The Sirocco March 9-12 (1991)
Sirocco most commonly arises from a warm, dry, tropical airmass that is pulled northward by low-pressure cells moving eastward across the Mediterranean Sea, with the wind originating in the Arabian or Sahara deserts. The hotter, drier continental air mixes with the cooler, wetter air of the maritime cyclone, and the counter-clockwise circulation of the low propels the mixed air across the southern coasts of Europe.
Dust in most of the March African dust storms is most cases is a red in color.
The of the path of the Sirocco of March 1991 began in Mauritania and moved eastward to the dune fields of Mali where soil deflated from the surface is yellow. From Mali the storm moved north and crossed the Mediterranean near Tunis and across the Alps where the “yellow snowing” began then to Scandinavia.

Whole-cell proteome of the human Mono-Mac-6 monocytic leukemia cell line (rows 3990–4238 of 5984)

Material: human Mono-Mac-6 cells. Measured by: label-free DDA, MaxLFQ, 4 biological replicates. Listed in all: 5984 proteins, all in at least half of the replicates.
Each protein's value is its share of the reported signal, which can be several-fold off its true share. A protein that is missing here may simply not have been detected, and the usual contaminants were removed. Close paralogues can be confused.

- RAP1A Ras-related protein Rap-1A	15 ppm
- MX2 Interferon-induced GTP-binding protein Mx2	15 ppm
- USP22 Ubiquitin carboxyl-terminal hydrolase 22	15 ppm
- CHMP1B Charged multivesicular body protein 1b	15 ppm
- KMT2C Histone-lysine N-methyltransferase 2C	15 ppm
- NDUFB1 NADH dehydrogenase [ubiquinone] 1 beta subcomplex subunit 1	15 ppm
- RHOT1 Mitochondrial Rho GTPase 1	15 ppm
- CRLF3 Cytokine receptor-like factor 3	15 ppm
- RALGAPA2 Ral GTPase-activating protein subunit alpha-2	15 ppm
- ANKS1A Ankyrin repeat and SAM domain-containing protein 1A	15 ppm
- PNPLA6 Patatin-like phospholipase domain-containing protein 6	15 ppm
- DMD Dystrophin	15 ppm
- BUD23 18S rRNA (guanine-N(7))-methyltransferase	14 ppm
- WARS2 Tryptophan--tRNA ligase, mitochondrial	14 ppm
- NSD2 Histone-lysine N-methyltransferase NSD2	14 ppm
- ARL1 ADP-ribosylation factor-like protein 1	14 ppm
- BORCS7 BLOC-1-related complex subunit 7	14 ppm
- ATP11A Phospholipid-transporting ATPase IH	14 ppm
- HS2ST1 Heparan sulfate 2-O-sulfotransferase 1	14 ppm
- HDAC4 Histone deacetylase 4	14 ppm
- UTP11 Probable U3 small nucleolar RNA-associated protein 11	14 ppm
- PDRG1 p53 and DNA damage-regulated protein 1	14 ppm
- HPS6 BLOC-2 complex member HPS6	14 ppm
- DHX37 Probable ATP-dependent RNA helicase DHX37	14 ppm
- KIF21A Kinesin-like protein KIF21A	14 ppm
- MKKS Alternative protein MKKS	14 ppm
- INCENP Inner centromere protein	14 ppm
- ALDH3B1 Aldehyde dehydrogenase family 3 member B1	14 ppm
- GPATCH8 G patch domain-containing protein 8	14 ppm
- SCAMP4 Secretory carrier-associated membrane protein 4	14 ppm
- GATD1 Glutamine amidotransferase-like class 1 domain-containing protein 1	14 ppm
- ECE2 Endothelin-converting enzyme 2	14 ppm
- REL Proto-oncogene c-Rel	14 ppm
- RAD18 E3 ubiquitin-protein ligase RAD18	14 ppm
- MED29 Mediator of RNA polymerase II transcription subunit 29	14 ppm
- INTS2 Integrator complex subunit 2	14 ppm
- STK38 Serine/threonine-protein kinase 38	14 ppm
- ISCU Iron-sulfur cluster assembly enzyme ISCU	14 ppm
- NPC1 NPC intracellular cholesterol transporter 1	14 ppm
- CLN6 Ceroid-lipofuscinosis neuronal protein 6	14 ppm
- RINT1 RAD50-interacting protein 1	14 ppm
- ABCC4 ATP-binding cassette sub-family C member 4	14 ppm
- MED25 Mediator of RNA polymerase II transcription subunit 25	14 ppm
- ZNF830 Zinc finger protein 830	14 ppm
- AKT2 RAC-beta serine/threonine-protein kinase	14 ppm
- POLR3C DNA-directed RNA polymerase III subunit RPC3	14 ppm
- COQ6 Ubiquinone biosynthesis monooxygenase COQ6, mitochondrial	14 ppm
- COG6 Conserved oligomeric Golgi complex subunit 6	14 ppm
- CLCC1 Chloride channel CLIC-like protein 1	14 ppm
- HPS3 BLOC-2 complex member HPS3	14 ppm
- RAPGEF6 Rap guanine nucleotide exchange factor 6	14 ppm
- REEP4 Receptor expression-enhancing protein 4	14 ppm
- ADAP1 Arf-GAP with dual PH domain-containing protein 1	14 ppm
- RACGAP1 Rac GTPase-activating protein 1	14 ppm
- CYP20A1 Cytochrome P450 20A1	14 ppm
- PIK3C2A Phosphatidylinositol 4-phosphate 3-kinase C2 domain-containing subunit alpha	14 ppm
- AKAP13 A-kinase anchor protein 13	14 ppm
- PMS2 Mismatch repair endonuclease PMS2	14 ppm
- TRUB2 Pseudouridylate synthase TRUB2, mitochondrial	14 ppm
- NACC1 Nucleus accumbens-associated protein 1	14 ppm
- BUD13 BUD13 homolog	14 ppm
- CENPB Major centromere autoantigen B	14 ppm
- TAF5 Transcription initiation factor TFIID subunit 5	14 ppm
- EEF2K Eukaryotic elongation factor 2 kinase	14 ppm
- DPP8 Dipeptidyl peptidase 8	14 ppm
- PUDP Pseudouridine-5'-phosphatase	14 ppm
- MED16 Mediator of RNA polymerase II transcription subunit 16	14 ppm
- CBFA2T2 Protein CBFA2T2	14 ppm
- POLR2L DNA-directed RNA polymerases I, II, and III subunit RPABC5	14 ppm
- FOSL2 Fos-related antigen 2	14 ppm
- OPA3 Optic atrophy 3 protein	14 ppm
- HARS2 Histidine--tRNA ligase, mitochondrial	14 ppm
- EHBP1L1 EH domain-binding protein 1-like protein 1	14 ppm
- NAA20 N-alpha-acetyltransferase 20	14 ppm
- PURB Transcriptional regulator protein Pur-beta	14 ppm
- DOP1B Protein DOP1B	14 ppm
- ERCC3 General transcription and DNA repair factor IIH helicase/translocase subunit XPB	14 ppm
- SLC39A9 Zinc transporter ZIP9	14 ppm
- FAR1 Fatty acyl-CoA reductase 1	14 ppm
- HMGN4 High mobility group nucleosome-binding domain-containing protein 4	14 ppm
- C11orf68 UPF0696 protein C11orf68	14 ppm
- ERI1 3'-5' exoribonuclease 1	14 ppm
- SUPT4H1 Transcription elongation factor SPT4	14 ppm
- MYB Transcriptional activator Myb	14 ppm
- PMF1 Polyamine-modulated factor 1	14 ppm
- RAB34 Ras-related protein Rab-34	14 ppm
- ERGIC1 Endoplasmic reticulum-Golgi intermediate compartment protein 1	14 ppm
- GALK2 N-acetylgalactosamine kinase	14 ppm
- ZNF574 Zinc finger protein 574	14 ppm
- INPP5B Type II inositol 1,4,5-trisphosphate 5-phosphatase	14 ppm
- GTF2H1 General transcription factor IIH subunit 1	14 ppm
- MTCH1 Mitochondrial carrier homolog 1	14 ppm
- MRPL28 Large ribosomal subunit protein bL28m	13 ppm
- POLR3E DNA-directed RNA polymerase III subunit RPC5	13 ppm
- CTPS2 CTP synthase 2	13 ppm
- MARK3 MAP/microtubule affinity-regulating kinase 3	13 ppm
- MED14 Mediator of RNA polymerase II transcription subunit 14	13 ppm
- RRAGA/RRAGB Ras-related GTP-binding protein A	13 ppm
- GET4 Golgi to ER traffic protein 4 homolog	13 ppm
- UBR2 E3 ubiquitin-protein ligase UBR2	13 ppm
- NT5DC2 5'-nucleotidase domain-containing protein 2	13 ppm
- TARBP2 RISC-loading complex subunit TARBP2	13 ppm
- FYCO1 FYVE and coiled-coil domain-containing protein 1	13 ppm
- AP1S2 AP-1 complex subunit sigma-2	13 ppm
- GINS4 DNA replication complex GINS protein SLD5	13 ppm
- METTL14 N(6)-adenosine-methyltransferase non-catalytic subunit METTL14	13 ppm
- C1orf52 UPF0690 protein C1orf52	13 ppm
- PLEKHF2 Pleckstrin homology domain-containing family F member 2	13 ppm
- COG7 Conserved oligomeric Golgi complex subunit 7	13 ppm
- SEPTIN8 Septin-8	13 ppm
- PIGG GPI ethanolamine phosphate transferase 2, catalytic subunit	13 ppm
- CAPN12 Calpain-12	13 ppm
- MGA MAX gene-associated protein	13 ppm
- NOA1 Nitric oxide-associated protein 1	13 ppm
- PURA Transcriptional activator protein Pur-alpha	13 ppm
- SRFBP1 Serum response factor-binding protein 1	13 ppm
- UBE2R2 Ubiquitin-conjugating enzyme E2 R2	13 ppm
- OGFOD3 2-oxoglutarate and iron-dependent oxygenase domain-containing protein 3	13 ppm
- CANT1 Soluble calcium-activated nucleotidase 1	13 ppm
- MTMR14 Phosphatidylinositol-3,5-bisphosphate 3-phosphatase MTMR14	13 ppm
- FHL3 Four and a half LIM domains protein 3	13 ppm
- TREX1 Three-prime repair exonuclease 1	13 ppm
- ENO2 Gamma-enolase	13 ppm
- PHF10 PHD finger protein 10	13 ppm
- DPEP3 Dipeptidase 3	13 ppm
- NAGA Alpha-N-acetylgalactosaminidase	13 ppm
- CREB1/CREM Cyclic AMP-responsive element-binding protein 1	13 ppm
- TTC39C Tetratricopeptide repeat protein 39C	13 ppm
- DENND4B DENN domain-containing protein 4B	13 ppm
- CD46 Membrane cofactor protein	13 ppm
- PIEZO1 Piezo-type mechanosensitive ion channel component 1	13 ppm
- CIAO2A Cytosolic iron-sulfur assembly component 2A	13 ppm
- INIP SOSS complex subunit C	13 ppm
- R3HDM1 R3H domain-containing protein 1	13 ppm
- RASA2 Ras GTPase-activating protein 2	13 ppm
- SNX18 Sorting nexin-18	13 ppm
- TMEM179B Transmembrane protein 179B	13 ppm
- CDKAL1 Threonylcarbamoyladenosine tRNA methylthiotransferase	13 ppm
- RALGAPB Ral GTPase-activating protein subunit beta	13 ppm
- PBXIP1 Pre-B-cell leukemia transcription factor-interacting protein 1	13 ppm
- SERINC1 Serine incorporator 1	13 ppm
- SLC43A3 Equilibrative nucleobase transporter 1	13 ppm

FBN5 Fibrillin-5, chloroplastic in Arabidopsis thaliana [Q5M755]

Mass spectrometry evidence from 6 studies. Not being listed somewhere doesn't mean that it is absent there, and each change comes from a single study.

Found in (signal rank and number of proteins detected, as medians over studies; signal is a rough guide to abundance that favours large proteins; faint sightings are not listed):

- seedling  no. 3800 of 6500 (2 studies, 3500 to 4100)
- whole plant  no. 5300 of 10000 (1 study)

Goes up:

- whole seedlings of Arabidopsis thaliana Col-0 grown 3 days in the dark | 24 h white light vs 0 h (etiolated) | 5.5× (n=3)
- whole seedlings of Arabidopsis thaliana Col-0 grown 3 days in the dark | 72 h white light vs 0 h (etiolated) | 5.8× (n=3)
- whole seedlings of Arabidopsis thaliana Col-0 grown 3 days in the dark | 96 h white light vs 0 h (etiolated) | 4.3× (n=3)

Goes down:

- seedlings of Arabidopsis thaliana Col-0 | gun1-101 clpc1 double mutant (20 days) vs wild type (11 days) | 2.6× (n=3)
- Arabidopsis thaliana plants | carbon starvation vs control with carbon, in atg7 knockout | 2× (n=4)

The great Sirocco of 1991 Petered out near Arjeplog in northern Sweden where the dust fall in the yellow snow totaled 50,000 tons.
Dust-laden winds, what good are they? Scientists working on soil aerosols of West Africa have traced these aerosols to the Amazon where they contribute to the nutrient budget.